Marcus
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Old Aug 13, 2003, 10:01 PM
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I've been flying with various lithium cells for 3 years now without a single problem. As with other lithium cell users, I have a vested interest in understanding as much factual information as possible about any lithium cell failures inasmuch as my home and my family are at risk should something go wrong.

Is there anyone here who is not interested in getting the most factual data possible about every lithium cell incident so that they can make rational decisions on appropriate measures to ensure the greatest safety for all?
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Old Aug 13, 2003, 10:11 PM
DNA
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"Dimberio, your story is unique in that it is the first firsthand description I can recall of a LiPo pack that "exploded showering sparks in a 20 foot circle."

Dave H: You need to read the other thread "LiPo Fire Pictures" toward the end of page 2 you will see a post by Big Dave on his LiPo house fire.


And Dave H, I know for certain that you read this post as it was a reference to your... 'I never heard of a lipo cell going "boom" when they ruptured'. This post clearly states it "showered glowing embers all over the garage wall". So Dimberio's post is neither unigue nor the first description of showering sparks.

"BTW: I had a Kokam 1020 2 cell li-poly blow up on me as well. I was using the Triton charger. I idiotically left it unattended when I starting watching a TV show. Heard a boom in the garage. Ran out there to see my desk on fire. I grabbed a towel and quickly scooped the whole mess up and chucked it on the driveway. When it blew it showered glowing embers all over the garage wall and surrounding area."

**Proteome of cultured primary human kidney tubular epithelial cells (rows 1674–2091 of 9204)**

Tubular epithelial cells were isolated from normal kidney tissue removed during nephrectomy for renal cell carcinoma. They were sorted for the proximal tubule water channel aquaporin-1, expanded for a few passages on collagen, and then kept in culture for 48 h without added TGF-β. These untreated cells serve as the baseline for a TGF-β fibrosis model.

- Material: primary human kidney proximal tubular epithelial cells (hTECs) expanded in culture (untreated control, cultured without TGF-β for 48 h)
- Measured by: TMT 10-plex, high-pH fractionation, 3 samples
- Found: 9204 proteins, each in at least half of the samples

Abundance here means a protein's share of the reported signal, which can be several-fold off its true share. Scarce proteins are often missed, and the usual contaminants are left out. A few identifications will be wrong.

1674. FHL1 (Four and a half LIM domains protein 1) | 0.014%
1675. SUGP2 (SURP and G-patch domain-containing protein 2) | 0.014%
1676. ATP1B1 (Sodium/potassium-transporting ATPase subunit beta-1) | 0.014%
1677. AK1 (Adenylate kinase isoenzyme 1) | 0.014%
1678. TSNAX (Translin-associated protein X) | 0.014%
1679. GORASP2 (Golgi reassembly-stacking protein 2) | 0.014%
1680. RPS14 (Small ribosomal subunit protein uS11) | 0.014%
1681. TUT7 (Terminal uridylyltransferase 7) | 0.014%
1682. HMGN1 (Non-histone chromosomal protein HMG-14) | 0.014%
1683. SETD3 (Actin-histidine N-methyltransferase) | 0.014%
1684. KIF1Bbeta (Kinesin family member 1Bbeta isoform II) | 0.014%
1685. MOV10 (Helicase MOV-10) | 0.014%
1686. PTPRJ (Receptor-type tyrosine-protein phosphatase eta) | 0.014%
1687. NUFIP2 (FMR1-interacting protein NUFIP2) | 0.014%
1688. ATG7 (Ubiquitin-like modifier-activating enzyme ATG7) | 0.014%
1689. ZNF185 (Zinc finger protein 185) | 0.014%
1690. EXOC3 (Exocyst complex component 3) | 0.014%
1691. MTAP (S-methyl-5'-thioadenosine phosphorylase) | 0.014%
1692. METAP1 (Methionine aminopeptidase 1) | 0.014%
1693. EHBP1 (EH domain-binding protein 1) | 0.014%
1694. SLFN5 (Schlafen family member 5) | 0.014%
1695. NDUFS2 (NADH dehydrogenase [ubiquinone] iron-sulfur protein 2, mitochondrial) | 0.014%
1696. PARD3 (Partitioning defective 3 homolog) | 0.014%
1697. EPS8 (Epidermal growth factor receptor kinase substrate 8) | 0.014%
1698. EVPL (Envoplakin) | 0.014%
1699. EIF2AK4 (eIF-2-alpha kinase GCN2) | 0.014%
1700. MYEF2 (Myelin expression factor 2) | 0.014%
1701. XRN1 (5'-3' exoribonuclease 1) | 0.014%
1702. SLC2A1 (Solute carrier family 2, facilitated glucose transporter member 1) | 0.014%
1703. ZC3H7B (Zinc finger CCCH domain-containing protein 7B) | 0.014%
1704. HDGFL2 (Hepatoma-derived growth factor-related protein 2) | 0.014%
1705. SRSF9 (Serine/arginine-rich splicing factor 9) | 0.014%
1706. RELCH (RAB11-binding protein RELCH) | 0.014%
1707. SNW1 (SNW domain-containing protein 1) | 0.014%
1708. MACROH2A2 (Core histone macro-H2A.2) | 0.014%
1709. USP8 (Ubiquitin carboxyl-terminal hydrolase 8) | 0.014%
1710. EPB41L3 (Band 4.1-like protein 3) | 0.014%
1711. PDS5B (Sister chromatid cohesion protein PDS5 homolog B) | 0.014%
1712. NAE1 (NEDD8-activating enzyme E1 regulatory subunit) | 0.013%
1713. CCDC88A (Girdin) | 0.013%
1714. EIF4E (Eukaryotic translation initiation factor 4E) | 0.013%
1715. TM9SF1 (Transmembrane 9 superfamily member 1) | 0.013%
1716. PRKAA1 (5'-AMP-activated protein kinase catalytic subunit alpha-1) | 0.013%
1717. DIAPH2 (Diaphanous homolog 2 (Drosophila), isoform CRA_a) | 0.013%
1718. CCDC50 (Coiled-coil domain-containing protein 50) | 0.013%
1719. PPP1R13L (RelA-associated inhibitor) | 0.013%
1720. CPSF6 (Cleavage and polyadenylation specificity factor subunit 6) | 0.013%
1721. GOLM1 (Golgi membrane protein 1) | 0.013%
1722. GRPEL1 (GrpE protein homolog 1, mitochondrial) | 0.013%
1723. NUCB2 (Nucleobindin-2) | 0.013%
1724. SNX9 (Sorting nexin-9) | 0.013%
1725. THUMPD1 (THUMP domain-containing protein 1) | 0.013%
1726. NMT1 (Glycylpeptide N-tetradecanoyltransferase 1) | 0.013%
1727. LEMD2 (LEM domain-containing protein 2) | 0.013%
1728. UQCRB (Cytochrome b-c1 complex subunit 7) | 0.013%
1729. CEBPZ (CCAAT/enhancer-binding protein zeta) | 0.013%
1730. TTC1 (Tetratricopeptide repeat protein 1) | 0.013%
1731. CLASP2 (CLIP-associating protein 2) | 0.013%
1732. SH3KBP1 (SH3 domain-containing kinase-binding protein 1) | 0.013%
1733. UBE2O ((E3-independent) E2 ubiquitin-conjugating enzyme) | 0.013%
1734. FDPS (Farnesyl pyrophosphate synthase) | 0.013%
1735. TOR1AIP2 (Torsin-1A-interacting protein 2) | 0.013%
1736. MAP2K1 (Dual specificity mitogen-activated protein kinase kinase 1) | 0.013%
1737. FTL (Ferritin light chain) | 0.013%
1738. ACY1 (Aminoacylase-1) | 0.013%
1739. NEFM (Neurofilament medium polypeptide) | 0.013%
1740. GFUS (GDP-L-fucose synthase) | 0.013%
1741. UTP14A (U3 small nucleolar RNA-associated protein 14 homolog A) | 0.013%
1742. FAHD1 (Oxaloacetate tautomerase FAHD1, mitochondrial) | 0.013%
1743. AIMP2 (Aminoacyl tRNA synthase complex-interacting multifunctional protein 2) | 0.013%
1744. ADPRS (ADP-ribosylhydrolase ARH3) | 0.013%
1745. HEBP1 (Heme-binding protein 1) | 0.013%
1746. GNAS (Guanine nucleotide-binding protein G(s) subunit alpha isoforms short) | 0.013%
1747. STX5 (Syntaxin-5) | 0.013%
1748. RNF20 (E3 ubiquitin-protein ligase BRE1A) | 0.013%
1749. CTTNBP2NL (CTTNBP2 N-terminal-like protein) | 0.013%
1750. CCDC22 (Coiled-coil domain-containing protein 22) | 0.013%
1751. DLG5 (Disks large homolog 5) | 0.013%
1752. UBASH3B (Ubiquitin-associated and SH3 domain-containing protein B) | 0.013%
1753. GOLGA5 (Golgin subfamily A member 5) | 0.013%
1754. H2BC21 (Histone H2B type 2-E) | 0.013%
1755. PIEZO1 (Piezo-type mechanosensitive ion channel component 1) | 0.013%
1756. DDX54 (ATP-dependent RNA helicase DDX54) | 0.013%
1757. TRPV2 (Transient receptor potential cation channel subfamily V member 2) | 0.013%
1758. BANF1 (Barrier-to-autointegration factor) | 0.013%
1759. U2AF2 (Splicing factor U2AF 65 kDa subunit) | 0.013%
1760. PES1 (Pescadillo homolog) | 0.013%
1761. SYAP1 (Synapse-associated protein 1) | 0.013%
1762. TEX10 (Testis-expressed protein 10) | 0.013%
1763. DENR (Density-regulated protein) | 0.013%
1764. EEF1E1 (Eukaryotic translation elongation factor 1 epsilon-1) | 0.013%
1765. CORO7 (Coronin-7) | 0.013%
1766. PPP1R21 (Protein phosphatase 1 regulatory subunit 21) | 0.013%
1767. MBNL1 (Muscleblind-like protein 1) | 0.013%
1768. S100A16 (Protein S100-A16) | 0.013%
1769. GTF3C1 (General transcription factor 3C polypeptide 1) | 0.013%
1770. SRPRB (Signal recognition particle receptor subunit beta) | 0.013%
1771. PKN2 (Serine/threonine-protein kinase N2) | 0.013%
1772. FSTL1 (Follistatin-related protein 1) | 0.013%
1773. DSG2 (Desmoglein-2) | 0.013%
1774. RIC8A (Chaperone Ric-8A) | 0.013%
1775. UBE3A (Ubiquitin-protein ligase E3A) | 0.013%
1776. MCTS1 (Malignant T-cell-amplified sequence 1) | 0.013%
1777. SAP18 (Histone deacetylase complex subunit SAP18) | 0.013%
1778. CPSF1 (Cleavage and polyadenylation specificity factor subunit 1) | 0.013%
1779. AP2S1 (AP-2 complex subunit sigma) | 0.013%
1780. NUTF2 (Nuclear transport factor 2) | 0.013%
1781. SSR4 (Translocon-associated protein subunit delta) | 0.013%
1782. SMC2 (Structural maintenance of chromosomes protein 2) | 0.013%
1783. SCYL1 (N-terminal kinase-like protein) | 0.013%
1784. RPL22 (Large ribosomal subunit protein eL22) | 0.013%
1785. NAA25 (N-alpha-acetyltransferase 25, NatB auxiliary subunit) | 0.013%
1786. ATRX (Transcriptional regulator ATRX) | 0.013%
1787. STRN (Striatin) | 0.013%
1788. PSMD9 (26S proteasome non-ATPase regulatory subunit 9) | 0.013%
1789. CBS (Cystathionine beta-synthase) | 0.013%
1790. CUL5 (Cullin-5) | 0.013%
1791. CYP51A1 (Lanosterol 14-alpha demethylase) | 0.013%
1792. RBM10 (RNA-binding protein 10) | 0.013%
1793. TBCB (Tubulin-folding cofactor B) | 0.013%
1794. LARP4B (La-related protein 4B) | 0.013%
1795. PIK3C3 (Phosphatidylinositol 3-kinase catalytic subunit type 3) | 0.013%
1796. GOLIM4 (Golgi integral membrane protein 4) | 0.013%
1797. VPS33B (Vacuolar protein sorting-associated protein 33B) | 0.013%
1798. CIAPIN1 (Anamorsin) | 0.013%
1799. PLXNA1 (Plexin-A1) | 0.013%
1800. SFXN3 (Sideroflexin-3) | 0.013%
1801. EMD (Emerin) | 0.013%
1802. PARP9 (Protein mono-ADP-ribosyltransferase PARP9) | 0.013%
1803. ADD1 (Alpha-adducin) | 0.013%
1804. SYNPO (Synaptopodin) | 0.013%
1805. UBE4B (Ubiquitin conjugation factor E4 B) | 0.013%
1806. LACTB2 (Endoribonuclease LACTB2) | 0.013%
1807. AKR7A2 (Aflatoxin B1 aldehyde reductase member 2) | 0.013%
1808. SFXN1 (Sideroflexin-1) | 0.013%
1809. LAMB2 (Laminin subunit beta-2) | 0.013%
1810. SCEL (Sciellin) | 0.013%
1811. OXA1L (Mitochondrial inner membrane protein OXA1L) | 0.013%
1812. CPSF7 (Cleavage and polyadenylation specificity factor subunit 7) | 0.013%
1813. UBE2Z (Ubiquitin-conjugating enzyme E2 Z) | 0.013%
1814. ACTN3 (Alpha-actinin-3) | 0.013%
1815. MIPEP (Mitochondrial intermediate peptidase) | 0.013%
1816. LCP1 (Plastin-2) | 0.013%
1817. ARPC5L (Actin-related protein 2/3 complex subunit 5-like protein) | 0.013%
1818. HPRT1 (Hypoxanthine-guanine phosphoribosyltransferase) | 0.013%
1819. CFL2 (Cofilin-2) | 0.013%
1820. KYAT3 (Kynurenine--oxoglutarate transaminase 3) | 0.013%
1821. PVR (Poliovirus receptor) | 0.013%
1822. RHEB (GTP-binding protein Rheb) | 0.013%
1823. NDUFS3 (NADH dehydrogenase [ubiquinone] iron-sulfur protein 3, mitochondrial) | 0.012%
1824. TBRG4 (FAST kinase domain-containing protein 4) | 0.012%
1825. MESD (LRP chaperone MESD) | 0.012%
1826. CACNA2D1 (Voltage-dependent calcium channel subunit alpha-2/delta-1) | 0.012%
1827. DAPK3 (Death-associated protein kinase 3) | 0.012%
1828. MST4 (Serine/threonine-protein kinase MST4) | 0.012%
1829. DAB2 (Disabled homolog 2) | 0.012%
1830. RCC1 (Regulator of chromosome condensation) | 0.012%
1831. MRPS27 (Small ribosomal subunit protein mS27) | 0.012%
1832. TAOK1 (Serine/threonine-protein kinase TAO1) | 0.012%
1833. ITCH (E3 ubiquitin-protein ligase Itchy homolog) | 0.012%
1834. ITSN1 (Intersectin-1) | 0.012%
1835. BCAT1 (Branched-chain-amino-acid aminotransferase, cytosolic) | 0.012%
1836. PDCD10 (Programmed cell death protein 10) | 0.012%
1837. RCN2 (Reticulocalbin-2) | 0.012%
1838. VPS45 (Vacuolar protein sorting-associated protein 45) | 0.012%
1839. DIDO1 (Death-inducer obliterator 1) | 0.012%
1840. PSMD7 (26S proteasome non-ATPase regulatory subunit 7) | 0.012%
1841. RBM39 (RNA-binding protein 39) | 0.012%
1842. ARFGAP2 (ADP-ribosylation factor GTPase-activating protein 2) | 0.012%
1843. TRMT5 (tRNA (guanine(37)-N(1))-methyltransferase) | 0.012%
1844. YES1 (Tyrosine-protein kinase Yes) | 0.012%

Although it didn't cause a fire (but could have), this is the first instance of a lipo rupturing that I can recall. It was posted Aug. 31, 2002 and was caused by shorting some Ultralife lipos.
http://www.rcgroups.com/forums/showt...threadid=59306

hoppy was partly correct about there being another car (orlando) (I have the picture) that was burnt to the ground while charging some lipos inside the car. There was also a third car fire that was caused by the C750 dedicated lipo car charger being sold by BPP.
http://www.rcgroups.com/forums/showt...highlight=c750

The really bad part about all this is that we're only hearing some of the stories of Ezone members who have had fires involved with lipos. I've read that 80% of modelers aren't members of internet forums. Surely some of them must be using lipos as well, that we're not hearing about. You can be certain that the insurance companies and fire departments are gathering statistics about what is causing fire damage claims.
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Last edited by DNA; Aug 13, 2003 at 10:14 PM.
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Old Aug 13, 2003, 10:31 PM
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Mork,
The charger was a Shulze. It had the software versopm previous to the one that is now been updated (Version 8) I bought my charger from the US distributor apparently just a month or so before the ones with the updated version.
I must say the US distributor was not much help. They refered me to Shulze in Germany where I ended up sending my charred charger for repair and updating.
I don't know how many amps were being put in as it was supposed to function automatically.